Kiara Boobyer
First year of university is the year where you learn the most, not necessarily in terms of content of your degree but in terms of life skills and living alone. These tips are designed to help first year students make the most of their time as a fresher.
1. Take advantage of the added extras that the University offers – e.g. Careers Service, library resources, societies, events, or competitions. The University is so much more than just the degree, it comes as a package deal (but not all students take advantage of this). The resources and opportunities on offer are endless and you should explore wider variety even if not directly relevant to your degree.
5. Budget, budget, budget – having the freedom to buy what you want is a privilege. You don’t have to buy it all to have it all. Learning to live on a budget is all part of adult life, even if you are living off a loan. Don’t forget that the loan has to last you all summer too! Learn how to budget to avoid unnecessary stress.
2. Maintain a work-life balance – you are here to get a degree but that doesn’t mean you’re not here to enjoy yourself. Maintaining a work-life balance is indeed a skill that a lot of students struggle with but learning this early on can enhance not only your university life but your career journey too. Schedule your breaks, explore classes on offer, join clubs, or dedicate time in your diary for other things you enjoy such as books, exercise, or meditation.
6. Allow your career path to change – the average person changes their job every five years. Therefore, just because you choose a career path at school, doesn’t mean you won’t change your mind once exposed to a wider variety of options and opportunities. Changing courses is not the end of the world – now is your time to make these decisions and have no regrets. If you are considering whether the course is right for you, book a careers guidance session to chat about your options.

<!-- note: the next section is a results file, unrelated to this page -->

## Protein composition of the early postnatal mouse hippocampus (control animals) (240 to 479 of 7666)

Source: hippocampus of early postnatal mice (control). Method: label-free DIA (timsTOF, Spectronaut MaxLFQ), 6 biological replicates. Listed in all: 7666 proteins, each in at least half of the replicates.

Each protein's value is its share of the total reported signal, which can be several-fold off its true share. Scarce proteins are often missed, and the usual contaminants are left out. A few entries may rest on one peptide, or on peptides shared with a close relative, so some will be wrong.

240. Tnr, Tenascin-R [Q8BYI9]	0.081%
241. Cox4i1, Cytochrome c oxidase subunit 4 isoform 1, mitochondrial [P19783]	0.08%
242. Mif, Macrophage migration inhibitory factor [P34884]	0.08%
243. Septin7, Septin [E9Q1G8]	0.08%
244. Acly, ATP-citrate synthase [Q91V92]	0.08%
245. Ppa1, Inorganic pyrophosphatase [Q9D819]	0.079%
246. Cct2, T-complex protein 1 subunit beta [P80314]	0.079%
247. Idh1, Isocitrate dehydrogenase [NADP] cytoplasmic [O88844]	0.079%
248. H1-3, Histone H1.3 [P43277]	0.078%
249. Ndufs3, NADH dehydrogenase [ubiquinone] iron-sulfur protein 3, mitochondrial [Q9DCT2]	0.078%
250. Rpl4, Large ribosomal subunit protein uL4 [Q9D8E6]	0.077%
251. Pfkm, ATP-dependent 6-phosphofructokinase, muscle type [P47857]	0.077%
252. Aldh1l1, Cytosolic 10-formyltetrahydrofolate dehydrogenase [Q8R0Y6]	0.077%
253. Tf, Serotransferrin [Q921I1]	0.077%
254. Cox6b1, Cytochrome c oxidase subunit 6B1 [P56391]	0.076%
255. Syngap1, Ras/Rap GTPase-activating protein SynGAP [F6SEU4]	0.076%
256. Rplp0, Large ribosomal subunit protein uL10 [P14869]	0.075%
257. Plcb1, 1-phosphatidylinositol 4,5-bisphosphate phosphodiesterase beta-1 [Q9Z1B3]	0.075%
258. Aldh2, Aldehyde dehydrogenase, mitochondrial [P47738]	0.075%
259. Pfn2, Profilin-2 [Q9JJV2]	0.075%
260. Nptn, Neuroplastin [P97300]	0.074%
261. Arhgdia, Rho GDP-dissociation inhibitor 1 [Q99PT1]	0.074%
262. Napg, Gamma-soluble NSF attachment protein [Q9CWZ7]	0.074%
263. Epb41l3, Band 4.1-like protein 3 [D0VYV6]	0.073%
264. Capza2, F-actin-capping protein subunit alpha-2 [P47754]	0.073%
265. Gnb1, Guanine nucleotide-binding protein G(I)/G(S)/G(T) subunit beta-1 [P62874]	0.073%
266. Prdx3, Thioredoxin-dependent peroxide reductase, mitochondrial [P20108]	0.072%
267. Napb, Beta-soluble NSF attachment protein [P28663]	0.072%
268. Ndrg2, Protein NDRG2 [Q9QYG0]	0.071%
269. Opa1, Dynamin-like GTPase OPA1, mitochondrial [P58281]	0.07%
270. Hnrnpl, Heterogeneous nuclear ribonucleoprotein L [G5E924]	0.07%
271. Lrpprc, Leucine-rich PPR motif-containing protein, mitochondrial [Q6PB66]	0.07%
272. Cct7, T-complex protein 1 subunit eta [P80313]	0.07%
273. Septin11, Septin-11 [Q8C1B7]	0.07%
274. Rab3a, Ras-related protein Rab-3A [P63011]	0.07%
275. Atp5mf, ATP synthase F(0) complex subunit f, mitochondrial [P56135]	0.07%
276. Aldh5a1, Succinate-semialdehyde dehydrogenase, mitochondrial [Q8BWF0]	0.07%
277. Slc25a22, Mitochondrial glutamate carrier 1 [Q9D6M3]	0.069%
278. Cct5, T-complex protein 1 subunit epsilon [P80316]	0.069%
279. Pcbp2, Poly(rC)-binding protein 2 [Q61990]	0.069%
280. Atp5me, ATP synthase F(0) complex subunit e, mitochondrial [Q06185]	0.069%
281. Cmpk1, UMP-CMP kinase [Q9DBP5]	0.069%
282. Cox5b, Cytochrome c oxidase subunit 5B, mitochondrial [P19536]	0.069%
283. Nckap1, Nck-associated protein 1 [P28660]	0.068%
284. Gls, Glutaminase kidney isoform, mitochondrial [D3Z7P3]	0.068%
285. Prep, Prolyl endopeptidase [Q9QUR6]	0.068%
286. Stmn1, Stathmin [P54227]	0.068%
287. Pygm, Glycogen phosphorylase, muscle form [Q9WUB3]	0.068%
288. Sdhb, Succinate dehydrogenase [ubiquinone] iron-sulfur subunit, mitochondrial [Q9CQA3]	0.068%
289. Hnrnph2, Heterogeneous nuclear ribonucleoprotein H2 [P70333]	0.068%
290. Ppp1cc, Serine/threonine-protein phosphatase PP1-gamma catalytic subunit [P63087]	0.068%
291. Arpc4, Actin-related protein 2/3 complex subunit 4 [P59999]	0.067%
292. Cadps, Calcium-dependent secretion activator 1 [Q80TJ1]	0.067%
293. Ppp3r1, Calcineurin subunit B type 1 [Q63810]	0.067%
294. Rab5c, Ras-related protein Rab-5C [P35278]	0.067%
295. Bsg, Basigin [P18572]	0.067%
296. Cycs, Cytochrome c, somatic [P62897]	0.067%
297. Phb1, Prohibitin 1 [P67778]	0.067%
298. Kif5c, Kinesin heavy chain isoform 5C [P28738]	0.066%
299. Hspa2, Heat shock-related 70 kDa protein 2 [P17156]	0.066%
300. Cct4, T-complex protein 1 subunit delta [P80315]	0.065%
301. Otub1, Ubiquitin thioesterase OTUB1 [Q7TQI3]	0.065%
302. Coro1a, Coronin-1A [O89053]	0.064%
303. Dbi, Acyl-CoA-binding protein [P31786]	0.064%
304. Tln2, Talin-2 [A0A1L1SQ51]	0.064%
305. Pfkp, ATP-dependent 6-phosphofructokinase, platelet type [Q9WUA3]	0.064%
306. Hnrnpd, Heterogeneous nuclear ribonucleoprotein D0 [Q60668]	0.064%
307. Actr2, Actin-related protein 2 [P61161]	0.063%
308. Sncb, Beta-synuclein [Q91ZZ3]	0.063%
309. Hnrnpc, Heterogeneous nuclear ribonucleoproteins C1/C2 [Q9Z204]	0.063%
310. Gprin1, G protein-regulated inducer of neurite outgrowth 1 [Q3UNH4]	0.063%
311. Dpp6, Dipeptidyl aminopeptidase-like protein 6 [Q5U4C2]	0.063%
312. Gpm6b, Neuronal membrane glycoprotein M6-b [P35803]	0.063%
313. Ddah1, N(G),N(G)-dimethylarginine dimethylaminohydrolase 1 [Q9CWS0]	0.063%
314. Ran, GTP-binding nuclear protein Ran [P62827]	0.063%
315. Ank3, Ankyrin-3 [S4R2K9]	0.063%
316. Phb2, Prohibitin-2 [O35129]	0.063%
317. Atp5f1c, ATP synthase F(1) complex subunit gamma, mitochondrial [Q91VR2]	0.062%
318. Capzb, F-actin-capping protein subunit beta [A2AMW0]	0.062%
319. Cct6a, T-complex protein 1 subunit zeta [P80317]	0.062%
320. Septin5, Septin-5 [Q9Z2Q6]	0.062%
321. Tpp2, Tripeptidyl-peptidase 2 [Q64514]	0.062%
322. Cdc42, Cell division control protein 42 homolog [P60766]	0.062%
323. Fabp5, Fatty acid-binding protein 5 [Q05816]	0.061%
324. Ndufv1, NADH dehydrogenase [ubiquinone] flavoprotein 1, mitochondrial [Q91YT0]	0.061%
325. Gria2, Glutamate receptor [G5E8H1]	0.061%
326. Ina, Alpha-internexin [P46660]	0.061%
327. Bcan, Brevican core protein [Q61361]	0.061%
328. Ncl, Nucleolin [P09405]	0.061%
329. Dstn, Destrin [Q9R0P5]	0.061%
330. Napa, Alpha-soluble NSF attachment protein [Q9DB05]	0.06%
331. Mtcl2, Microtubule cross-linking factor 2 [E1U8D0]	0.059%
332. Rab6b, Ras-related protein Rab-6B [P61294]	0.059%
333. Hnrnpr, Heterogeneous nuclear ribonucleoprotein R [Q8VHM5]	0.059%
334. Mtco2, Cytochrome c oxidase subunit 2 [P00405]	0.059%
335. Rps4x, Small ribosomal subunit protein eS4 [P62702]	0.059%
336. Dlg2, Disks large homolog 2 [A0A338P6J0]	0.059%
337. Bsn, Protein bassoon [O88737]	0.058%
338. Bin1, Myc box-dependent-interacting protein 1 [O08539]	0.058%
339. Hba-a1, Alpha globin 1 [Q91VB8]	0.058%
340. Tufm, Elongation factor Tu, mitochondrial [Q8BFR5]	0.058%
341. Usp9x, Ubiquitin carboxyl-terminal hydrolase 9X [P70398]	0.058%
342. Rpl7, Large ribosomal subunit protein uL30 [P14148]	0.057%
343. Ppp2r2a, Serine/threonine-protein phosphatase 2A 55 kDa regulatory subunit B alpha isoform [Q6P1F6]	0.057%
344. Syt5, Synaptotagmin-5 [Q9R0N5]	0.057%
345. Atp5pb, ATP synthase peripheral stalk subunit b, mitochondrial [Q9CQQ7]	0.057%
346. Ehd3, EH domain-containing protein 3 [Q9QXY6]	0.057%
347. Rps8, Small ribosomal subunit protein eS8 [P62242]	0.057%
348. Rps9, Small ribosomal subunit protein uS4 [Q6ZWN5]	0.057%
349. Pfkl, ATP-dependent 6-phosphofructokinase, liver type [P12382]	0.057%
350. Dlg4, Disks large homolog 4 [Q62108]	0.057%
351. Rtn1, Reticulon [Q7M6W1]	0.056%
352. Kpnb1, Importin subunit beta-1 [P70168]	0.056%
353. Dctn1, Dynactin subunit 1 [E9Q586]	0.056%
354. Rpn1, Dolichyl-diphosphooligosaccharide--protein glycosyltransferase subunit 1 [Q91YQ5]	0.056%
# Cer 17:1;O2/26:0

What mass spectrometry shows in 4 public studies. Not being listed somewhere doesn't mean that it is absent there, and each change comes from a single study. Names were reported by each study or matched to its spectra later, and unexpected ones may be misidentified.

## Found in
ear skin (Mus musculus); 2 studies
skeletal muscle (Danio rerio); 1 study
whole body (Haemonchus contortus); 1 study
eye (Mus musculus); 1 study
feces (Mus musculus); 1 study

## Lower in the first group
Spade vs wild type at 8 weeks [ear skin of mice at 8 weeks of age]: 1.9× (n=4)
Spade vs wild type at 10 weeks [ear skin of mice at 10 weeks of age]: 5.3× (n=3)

3. Google calendar is your best friend – we all need some sort of schedule and routine at university, even if it does change last minute sometimes! Keeping on top of your workload can be difficult but planning will help you balance this, as well as your social life.
7. University isn’t always what it’s made out to be – it’s not all about partying. The workload is demanding, and deadlines are strict and mentally challenging. The concept of university is to push yourself and try new things. Having a mentor is a great way to help you throughout your degree and to help with the transition from a student to a work environment. Why not apply to be part of our Professional mentoring scheme.
4. Keep on top of your workload – a little bit a day goes a long way, even if it is only 30 minutes. Putting aside this time reduces the stress and demand that is put on deadlines, allowing you to have a healthy relationship with revision during the exam period and assignment submissions.
8. Plan ahead – your time at university is limited, so planning is a must! Use your holidays and time off to complete work experience or take on different projects alongside your studies to make yourself stand out from others. Internships are often advertised months ahead and applying for work experience can take weeks or months to arrange so thinking ahead is important.
Kiara Boobyer
9. Learn how to reference now – if you know it, you know it, if you don’t, you don’t. Do that hard bit now and you’ll thank yourself later! The key is to practice and ask for feedback on all your work so you can gain a good understanding now before your workload builds up.
10. Gain work experience – it is continuously repeated during your time at university that experience is extremely desirable to employers. Whether it’s a part time job, related or unrelated to your degree, experience within a working environment is beneficial to gain soft skills that can be transferred across all industries. Explore opportunities on the jobs board on MyCareer and take advantage of 1 to 1 support that is available in an Information & Advice session.